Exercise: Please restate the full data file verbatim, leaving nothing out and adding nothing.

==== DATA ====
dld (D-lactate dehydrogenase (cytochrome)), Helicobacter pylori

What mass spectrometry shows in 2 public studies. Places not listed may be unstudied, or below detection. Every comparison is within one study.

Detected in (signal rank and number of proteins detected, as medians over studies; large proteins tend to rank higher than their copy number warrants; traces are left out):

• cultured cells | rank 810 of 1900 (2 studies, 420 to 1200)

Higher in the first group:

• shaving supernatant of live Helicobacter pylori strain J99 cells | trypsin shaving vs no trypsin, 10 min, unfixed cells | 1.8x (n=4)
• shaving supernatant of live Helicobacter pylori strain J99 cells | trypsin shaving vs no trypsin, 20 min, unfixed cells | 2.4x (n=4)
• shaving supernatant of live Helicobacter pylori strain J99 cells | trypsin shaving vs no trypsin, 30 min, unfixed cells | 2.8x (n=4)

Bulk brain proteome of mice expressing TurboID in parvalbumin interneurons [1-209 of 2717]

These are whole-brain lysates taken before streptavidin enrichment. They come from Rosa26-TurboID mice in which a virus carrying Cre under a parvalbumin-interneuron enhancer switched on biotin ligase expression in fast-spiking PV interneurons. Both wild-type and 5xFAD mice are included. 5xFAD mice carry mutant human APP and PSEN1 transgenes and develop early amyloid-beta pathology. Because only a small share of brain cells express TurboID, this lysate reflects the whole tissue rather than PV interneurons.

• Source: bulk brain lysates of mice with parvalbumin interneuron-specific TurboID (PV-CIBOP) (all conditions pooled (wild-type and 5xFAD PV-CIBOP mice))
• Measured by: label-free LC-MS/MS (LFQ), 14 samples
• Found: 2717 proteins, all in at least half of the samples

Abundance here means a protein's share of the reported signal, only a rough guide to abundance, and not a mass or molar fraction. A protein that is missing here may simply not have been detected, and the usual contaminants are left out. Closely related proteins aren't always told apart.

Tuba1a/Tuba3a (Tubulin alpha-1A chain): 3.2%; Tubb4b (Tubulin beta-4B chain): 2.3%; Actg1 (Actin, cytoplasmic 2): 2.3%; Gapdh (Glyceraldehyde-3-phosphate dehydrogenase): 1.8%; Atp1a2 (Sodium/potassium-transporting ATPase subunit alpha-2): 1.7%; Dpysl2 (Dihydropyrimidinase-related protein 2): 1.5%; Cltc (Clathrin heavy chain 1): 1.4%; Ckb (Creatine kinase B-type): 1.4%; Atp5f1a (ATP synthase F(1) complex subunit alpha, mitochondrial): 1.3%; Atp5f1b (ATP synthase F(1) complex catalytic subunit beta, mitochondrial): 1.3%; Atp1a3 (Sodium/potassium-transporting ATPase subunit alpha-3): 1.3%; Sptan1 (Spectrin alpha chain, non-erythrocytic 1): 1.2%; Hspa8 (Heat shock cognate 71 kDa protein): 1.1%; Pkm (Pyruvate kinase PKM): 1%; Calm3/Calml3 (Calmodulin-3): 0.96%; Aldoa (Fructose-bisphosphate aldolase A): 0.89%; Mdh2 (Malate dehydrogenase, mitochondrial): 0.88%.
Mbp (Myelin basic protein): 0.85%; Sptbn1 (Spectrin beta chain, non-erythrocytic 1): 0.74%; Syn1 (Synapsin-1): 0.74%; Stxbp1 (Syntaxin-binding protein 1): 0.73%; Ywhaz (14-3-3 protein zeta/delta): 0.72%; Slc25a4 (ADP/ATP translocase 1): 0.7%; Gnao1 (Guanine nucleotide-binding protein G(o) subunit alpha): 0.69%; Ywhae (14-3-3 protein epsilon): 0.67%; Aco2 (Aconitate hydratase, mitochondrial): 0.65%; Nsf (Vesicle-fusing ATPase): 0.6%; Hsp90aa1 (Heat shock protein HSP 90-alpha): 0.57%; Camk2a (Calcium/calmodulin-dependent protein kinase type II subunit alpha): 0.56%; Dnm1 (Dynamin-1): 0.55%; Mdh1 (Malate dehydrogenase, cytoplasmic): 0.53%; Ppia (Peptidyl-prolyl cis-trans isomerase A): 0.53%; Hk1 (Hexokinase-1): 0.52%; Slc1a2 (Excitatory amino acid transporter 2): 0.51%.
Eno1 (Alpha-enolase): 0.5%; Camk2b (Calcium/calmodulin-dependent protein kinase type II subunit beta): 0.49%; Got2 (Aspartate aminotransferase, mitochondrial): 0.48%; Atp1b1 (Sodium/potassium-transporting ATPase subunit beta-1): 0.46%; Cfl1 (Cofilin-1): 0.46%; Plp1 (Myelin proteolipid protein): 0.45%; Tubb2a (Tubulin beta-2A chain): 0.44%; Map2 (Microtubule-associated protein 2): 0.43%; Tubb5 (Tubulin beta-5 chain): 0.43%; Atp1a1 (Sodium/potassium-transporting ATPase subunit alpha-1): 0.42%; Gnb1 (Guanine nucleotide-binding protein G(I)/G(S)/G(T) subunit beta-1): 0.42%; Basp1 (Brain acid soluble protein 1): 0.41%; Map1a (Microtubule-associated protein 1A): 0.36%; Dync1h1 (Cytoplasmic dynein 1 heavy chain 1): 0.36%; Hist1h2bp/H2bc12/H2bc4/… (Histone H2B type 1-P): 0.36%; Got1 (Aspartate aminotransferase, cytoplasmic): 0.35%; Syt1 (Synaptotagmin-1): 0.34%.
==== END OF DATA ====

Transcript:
dld (D-lactate dehydrogenase (cytochrome)), Helicobacter pylori

What mass spectrometry shows in 2 public studies. Places not listed may be unstudied, or below detection. Every comparison is within one study.

Detected in (signal rank and number of proteins detected, as medians over studies; large proteins tend to rank higher than their copy number warrants; traces are left out):

• cultured cells | rank 810 of 1900 (2 studies, 420 to 1200)

Higher in the first group:

• shaving supernatant of live Helicobacter pylori strain J99 cells | trypsin shaving vs no trypsin, 10 min, unfixed cells | 1.8x (n=4)
• shaving supernatant of live Helicobacter pylori strain J99 cells | trypsin shaving vs no trypsin, 20 min, unfixed cells | 2.4x (n=4)
• shaving supernatant of live Helicobacter pylori strain J99 cells | trypsin shaving vs no trypsin, 30 min, unfixed cells | 2.8x (n=4)

Bulk brain proteome of mice expressing TurboID in parvalbumin interneurons [1-209 of 2717]

These are whole-brain lysates taken before streptavidin enrichment. They come from Rosa26-TurboID mice in which a virus carrying Cre under a parvalbumin-interneuron enhancer switched on biotin ligase expression in fast-spiking PV interneurons. Both wild-type and 5xFAD mice are included. 5xFAD mice carry mutant human APP and PSEN1 transgenes and develop early amyloid-beta pathology. Because only a small share of brain cells express TurboID, this lysate reflects the whole tissue rather than PV interneurons.

• Source: bulk brain lysates of mice with parvalbumin interneuron-specific TurboID (PV-CIBOP) (all conditions pooled (wild-type and 5xFAD PV-CIBOP mice))
• Measured by: label-free LC-MS/MS (LFQ), 14 samples
• Found: 2717 proteins, all in at least half of the samples

Abundance here means a protein's share of the reported signal, only a rough guide to abundance, and not a mass or molar fraction. A protein that is missing here may simply not have been detected, and the usual contaminants are left out. Closely related proteins aren't always told apart.

Tuba1a/Tuba3a (Tubulin alpha-1A chain): 3.2%; Tubb4b (Tubulin beta-4B chain): 2.3%; Actg1 (Actin, cytoplasmic 2): 2.3%; Gapdh (Glyceraldehyde-3-phosphate dehydrogenase): 1.8%; Atp1a2 (Sodium/potassium-transporting ATPase subunit alpha-2): 1.7%; Dpysl2 (Dihydropyrimidinase-related protein 2): 1.5%; Cltc (Clathrin heavy chain 1): 1.4%; Ckb (Creatine kinase B-type): 1.4%; Atp5f1a (ATP synthase F(1) complex subunit alpha, mitochondrial): 1.3%; Atp5f1b (ATP synthase F(1) complex catalytic subunit beta, mitochondrial): 1.3%; Atp1a3 (Sodium/potassium-transporting ATPase subunit alpha-3): 1.3%; Sptan1 (Spectrin alpha chain, non-erythrocytic 1): 1.2%; Hspa8 (Heat shock cognate 71 kDa protein): 1.1%; Pkm (Pyruvate kinase PKM): 1%; Calm3/Calml3 (Calmodulin-3): 0.96%; Aldoa (Fructose-bisphosphate aldolase A): 0.89%; Mdh2 (Malate dehydrogenase, mitochondrial): 0.88%.
Mbp (Myelin basic protein): 0.85%; Sptbn1 (Spectrin beta chain, non-erythrocytic 1): 0.74%; Syn1 (Synapsin-1): 0.74%; Stxbp1 (Syntaxin-binding protein 1): 0.73%; Ywhaz (14-3-3 protein zeta/delta): 0.72%; Slc25a4 (ADP/ATP translocase 1): 0.7%; Gnao1 (Guanine nucleotide-binding protein G(o) subunit alpha): 0.69%; Ywhae (14-3-3 protein epsilon): 0.67%; Aco2 (Aconitate hydratase, mitochondrial): 0.65%; Nsf (Vesicle-fusing ATPase): 0.6%; Hsp90aa1 (Heat shock protein HSP 90-alpha): 0.57%; Camk2a (Calcium/calmodulin-dependent protein kinase type II subunit alpha): 0.56%; Dnm1 (Dynamin-1): 0.55%; Mdh1 (Malate dehydrogenase, cytoplasmic): 0.53%; Ppia (Peptidyl-prolyl cis-trans isomerase A): 0.53%; Hk1 (Hexokinase-1): 0.52%; Slc1a2 (Excitatory amino acid transporter 2): 0.51%.
Eno1 (Alpha-enolase): 0.5%; Camk2b (Calcium/calmodulin-dependent protein kinase type II subunit beta): 0.49%; Got2 (Aspartate aminotransferase, mitochondrial): 0.48%; Atp1b1 (Sodium/potassium-transporting ATPase subunit beta-1): 0.46%; Cfl1 (Cofilin-1): 0.46%; Plp1 (Myelin proteolipid protein): 0.45%; Tubb2a (Tubulin beta-2A chain): 0.44%; Map2 (Microtubule-associated protein 2): 0.43%; Tubb5 (Tubulin beta-5 chain): 0.43%; Atp1a1 (Sodium/potassium-transporting ATPase subunit alpha-1): 0.42%; Gnb1 (Guanine nucleotide-binding protein G(I)/G(S)/G(T) subunit beta-1): 0.42%; Basp1 (Brain acid soluble protein 1): 0.41%; Map1a (Microtubule-associated protein 1A): 0.36%; Dync1h1 (Cytoplasmic dynein 1 heavy chain 1): 0.36%; Hist1h2bp/H2bc12/H2bc4/… (Histone H2B type 1-P): 0.36%; Got1 (Aspartate aminotransferase, cytoplasmic): 0.35%; Syt1 (Synaptotagmin-1): 0.34%.